There was a time when the Rev. David L. Thomas thought about retiring.
"It was back when I turned 80, but I was too busy to do it," he said.
Thomas turned 87 this week ,and the pastor is still busy leading Mount Olive Baptist Church in Fortson, Ga.
"I do have a little more help now," he said. "I've got an assistant pastor and three ministers."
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For his 30 years of service at Mount Olive, the church congregation will honor the pastor with a special service at 3 p.m. Sunday and a black-tie banquet tonight in the conference center at Callaway Gardens.
"I am looking forward to all of it," Thomas said.
When asked about his tenure at Mount Olive, he replied, "I never thought I would be here this long."
Thomas said the 167-year-old church has a tradition of keeping pastors for a lengthy period.
Through the years, Thomas has been associated with other churches such as Mount Olive Baptist in Seale, Ala., Bethlehem Crossroads in Fort Mitchell, Ala., and Pleasant Hill Baptist Church in Phenix City.
The popular preacher said there have been Sundays when he delivered three sermons.
Since 1964, Thomas has performed throughout the South, with the popular gospel group The Five Trumpets, appearing on an album in 1984 titled "He Never Left Us Alone."
"I love to sing, but I am not that active anymore. I just don't have the energy," he said.
Thomas is a native of Dawson, Ga., but came to Columbus in 1949. Currently living in Phenix City, he has worked at the Bickerstaff brick plant and performed maintenance work for the Muscogee County School District.
The married father of four said through the years he has had chances to lead bigger churches in other places, some offering "big dollars," but he chose to stay.
"I know my limitations," he said.Also, he said he has been comfortable at Mount Olive, where there is a wonderful relationship between the pastor, deacons and congregation.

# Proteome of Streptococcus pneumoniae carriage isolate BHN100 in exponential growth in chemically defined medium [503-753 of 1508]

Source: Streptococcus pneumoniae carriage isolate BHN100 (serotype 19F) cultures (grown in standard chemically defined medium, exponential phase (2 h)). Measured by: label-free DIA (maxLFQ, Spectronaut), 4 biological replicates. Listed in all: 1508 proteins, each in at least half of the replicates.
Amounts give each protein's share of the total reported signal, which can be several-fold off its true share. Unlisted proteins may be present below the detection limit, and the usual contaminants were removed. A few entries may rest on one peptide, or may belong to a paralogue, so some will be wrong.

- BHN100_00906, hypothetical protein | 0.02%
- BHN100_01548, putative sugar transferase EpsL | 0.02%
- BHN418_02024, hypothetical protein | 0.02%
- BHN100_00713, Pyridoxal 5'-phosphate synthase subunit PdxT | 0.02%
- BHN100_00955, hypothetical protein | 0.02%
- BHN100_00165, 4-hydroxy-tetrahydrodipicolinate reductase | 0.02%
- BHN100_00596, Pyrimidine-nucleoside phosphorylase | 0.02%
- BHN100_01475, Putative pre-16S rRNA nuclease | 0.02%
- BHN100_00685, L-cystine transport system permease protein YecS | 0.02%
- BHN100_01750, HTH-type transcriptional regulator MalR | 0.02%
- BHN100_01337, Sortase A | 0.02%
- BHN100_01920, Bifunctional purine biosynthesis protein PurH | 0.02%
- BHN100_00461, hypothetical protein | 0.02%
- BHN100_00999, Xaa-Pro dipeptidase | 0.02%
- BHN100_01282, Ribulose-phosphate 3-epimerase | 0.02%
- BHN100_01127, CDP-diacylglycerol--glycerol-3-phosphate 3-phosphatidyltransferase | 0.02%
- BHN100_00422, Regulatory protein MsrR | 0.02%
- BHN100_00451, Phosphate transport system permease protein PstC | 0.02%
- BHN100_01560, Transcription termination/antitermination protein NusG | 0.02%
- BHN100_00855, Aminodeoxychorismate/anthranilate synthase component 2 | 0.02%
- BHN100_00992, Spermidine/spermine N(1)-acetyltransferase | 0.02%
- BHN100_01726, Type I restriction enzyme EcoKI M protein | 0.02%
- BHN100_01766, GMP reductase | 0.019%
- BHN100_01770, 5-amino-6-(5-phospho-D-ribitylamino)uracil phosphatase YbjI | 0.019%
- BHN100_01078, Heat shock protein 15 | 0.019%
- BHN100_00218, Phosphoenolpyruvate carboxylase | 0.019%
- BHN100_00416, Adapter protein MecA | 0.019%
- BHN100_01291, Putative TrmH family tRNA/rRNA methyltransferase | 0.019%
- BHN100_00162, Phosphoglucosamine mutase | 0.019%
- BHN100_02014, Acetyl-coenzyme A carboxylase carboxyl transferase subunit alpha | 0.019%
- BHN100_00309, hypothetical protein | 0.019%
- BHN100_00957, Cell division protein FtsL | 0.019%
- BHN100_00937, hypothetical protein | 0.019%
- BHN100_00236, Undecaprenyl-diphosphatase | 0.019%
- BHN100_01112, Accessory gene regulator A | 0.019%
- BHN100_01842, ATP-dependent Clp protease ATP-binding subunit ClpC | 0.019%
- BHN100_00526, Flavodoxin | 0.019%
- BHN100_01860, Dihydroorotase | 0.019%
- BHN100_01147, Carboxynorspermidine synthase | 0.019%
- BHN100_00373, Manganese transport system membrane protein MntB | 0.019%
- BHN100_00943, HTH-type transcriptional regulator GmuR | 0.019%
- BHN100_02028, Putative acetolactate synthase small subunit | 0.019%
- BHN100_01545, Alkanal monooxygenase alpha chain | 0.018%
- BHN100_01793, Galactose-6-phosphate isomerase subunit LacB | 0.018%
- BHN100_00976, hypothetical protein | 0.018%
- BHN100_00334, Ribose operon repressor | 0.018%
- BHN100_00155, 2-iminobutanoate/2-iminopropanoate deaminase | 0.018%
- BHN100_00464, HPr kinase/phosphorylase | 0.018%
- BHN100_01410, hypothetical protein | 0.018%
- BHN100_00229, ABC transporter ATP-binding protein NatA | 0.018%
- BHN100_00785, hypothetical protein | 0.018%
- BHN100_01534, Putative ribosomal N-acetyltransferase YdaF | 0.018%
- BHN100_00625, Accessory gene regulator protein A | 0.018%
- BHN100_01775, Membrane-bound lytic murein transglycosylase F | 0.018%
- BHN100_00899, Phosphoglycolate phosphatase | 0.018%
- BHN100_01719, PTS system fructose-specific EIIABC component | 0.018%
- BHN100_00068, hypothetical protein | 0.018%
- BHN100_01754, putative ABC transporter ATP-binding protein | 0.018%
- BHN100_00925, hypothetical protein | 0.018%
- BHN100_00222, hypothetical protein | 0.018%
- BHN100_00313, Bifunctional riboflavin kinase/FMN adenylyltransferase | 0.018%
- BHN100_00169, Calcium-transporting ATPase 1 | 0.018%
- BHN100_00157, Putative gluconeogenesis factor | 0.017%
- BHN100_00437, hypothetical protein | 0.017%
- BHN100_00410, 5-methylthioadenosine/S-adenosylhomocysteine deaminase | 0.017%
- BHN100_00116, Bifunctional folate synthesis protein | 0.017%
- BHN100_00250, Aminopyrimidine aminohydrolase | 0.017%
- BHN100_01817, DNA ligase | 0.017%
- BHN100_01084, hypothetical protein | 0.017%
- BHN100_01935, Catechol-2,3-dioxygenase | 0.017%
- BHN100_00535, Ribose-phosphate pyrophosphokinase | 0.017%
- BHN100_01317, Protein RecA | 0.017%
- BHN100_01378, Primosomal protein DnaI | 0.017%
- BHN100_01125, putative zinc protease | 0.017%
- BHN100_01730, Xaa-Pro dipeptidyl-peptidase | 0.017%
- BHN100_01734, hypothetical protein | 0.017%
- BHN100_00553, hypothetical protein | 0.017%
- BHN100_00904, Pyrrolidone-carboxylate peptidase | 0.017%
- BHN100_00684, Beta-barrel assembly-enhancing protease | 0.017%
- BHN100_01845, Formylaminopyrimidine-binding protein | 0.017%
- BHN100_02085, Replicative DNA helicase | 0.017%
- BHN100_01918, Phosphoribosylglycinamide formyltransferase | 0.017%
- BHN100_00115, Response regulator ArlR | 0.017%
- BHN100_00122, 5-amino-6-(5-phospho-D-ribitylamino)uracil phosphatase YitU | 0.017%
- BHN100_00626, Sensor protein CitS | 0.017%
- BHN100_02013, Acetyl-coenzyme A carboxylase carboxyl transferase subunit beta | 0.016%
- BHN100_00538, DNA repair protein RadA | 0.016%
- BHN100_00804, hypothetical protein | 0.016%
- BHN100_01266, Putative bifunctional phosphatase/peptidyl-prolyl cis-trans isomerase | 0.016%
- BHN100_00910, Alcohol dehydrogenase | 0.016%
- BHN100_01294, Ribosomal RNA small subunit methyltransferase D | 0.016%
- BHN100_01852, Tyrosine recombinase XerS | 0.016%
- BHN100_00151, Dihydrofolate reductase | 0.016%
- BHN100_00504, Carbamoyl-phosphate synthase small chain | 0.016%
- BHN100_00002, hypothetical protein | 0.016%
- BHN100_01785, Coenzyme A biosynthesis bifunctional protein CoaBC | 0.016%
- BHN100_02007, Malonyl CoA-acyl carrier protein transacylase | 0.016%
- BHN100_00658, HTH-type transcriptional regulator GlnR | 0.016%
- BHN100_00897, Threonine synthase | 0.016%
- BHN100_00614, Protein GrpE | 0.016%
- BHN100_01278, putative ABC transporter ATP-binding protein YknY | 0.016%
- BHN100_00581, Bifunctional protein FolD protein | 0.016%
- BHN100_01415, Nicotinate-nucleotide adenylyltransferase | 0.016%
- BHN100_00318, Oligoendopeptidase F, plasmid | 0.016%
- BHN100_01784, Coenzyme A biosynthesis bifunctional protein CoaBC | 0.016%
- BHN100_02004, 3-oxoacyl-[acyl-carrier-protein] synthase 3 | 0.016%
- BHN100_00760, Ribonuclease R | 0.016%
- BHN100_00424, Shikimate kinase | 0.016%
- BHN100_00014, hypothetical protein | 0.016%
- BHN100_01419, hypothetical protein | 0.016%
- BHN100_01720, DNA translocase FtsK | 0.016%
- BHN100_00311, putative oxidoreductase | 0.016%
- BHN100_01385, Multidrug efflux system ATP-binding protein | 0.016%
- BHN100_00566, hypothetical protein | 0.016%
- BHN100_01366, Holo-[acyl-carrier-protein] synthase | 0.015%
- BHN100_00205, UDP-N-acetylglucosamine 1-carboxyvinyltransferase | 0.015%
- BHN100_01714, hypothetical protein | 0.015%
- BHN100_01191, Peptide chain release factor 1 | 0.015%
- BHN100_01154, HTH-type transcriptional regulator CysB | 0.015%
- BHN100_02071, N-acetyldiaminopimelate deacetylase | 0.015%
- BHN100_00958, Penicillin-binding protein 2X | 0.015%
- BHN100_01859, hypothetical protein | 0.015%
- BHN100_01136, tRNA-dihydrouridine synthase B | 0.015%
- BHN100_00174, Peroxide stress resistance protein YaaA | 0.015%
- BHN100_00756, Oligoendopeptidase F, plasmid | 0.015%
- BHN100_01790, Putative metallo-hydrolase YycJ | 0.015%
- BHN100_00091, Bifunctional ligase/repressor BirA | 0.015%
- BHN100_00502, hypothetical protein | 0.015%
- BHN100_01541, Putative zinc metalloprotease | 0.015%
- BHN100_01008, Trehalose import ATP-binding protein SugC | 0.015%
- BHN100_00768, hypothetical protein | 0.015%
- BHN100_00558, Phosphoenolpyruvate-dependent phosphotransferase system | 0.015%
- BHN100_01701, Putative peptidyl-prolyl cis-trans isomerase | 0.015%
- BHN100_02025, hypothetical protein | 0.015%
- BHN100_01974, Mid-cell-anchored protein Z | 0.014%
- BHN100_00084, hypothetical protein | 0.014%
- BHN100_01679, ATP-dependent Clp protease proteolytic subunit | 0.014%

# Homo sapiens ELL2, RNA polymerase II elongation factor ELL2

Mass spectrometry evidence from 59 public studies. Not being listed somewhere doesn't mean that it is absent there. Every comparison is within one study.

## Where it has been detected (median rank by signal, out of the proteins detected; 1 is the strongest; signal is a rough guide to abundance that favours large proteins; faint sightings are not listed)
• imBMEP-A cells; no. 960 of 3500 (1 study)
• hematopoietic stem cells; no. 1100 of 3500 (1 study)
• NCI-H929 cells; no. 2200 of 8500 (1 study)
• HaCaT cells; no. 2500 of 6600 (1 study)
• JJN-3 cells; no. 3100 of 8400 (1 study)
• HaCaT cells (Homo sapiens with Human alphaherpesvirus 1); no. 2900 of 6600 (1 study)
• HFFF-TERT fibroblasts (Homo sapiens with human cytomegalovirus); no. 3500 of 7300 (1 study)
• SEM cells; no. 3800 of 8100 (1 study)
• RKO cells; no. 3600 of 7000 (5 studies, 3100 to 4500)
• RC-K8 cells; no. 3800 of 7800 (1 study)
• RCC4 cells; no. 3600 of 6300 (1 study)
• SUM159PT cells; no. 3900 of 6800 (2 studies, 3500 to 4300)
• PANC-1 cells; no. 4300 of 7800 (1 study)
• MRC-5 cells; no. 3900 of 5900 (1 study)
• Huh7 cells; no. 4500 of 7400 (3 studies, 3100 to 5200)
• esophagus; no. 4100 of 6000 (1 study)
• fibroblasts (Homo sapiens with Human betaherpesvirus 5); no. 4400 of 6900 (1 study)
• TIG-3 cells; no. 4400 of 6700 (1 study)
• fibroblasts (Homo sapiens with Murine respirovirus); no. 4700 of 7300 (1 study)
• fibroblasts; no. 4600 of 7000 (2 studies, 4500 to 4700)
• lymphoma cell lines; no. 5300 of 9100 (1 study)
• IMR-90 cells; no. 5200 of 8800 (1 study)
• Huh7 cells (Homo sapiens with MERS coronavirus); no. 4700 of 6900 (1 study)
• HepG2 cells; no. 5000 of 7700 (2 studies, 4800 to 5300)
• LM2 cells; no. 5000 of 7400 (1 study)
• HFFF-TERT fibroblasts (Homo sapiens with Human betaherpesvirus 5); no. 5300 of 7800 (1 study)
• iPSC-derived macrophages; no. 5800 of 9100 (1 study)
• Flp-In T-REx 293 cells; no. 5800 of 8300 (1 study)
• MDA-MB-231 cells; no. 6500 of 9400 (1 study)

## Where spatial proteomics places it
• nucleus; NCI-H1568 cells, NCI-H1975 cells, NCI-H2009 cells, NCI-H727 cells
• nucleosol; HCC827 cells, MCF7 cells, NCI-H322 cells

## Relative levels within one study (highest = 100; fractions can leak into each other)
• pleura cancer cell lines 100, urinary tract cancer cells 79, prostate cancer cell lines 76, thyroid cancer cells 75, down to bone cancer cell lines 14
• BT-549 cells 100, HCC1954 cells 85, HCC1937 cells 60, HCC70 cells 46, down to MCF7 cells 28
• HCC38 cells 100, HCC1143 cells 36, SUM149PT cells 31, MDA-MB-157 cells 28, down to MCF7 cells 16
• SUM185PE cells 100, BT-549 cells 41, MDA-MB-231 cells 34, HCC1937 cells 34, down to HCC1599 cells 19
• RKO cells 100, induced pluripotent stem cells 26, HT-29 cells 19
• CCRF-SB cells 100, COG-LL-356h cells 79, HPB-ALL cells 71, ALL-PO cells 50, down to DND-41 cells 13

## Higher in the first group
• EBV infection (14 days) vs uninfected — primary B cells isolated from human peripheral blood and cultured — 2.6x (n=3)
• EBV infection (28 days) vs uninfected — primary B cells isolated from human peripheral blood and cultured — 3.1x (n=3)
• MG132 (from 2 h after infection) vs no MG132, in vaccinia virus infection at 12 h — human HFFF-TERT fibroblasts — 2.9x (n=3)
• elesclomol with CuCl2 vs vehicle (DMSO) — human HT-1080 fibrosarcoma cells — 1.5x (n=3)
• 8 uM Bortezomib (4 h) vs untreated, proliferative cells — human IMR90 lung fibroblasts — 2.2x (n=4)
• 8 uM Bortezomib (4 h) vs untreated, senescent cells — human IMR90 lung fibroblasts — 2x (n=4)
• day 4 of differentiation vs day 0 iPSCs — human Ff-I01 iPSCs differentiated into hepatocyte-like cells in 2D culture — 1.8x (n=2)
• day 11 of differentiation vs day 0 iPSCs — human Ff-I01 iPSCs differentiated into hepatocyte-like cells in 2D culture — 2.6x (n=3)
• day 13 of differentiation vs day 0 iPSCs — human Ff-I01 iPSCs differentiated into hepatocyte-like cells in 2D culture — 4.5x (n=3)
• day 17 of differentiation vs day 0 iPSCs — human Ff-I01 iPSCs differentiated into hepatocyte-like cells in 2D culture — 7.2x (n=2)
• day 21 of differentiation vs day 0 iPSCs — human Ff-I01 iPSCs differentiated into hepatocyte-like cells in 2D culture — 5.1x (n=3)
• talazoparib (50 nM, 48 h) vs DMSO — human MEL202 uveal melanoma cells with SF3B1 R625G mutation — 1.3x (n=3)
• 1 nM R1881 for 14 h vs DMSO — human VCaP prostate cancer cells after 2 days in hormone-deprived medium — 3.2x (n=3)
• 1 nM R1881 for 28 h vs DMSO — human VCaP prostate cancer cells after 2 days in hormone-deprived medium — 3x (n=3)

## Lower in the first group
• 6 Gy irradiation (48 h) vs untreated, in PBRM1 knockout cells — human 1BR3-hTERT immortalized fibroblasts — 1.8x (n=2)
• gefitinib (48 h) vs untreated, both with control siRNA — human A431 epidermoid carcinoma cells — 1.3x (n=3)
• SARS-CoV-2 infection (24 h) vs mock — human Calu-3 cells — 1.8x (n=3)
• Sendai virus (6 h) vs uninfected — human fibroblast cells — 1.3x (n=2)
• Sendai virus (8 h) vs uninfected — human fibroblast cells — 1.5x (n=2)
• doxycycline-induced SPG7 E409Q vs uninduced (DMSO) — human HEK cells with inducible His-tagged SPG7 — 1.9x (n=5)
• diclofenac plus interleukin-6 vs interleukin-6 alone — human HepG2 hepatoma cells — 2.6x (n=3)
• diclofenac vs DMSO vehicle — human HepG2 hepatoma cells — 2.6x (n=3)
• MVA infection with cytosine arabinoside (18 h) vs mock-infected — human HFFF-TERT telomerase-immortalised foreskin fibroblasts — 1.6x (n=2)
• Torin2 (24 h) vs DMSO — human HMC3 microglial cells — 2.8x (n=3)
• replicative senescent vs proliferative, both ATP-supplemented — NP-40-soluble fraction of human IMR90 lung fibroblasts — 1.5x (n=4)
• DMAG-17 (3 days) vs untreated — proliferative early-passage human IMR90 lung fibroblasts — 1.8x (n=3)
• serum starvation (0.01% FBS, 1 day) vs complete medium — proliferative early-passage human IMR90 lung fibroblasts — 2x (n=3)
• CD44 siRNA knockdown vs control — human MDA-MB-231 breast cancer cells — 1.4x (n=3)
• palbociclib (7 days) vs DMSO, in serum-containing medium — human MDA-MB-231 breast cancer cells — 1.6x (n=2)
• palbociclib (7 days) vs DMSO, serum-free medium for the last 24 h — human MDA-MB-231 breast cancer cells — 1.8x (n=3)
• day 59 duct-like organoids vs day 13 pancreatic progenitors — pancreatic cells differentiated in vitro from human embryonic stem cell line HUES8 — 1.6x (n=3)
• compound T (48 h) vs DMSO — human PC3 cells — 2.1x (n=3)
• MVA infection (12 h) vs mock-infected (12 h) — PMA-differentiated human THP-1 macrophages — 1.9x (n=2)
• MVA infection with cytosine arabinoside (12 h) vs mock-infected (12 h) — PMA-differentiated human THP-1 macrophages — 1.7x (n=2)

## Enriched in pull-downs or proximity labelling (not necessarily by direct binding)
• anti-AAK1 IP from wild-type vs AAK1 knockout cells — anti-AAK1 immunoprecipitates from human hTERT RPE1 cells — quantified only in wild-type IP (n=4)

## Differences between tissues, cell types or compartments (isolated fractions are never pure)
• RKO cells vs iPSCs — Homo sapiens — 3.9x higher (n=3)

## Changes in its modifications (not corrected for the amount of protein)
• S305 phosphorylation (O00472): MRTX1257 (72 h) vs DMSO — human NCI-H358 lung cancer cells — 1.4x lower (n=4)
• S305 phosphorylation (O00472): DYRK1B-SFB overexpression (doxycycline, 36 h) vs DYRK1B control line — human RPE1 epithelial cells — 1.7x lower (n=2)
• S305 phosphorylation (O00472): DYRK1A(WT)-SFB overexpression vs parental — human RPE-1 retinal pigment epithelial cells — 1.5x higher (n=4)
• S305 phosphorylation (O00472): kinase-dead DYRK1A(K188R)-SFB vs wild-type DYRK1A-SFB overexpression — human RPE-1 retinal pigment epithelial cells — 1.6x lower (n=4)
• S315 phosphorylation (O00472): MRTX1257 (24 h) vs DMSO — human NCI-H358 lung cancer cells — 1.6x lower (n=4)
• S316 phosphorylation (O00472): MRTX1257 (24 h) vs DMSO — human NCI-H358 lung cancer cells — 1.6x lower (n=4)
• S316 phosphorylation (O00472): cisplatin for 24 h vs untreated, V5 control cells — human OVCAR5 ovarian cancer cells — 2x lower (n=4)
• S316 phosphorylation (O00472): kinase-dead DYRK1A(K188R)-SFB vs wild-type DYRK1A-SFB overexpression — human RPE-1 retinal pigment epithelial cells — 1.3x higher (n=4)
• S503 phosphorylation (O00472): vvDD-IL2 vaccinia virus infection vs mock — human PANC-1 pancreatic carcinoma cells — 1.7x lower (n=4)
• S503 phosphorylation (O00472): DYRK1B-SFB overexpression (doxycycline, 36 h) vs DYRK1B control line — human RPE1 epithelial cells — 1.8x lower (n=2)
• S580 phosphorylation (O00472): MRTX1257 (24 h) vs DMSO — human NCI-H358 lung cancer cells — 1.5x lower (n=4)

"It was a little difficult in the beginning," Thomas said. "I had to learn them and they had to learn me. People here know I have always put the church first. I am always doing for the church."
Before taking major church action, he always talked to members to explain what he was doing.
Thomas said Mount Olive has about 300 members on the roll, but less than half are active.
There was a time when the church had one of the largest church youth programs around, but there are not many children anymore.
"They grew up and moved away," the pastor said. "We are an older congregation." Thomas recalled a time when he held special candlelight memorial services, something of which he was proud. Eventually, it was decided to be too expensive.
There was a time when the congregation would charter a bus and take trips to places such as Panama City, Fla., and the Dollywood amusement Park in Nashville, Tenn., but the high cost ended that as well. "I loved those trips," Thomas said. "I would preach right there on the bus."
These days, he admits to revising sermons he has given in the past. Laughing, he said he just tries not repeat himself when giving a sermon.
As for retirement, he is not quite ready. His physician has told him his health is good.
"I'll keep working until the Holy Spirit tells me it is time to go," Thomas said. "He's my guide."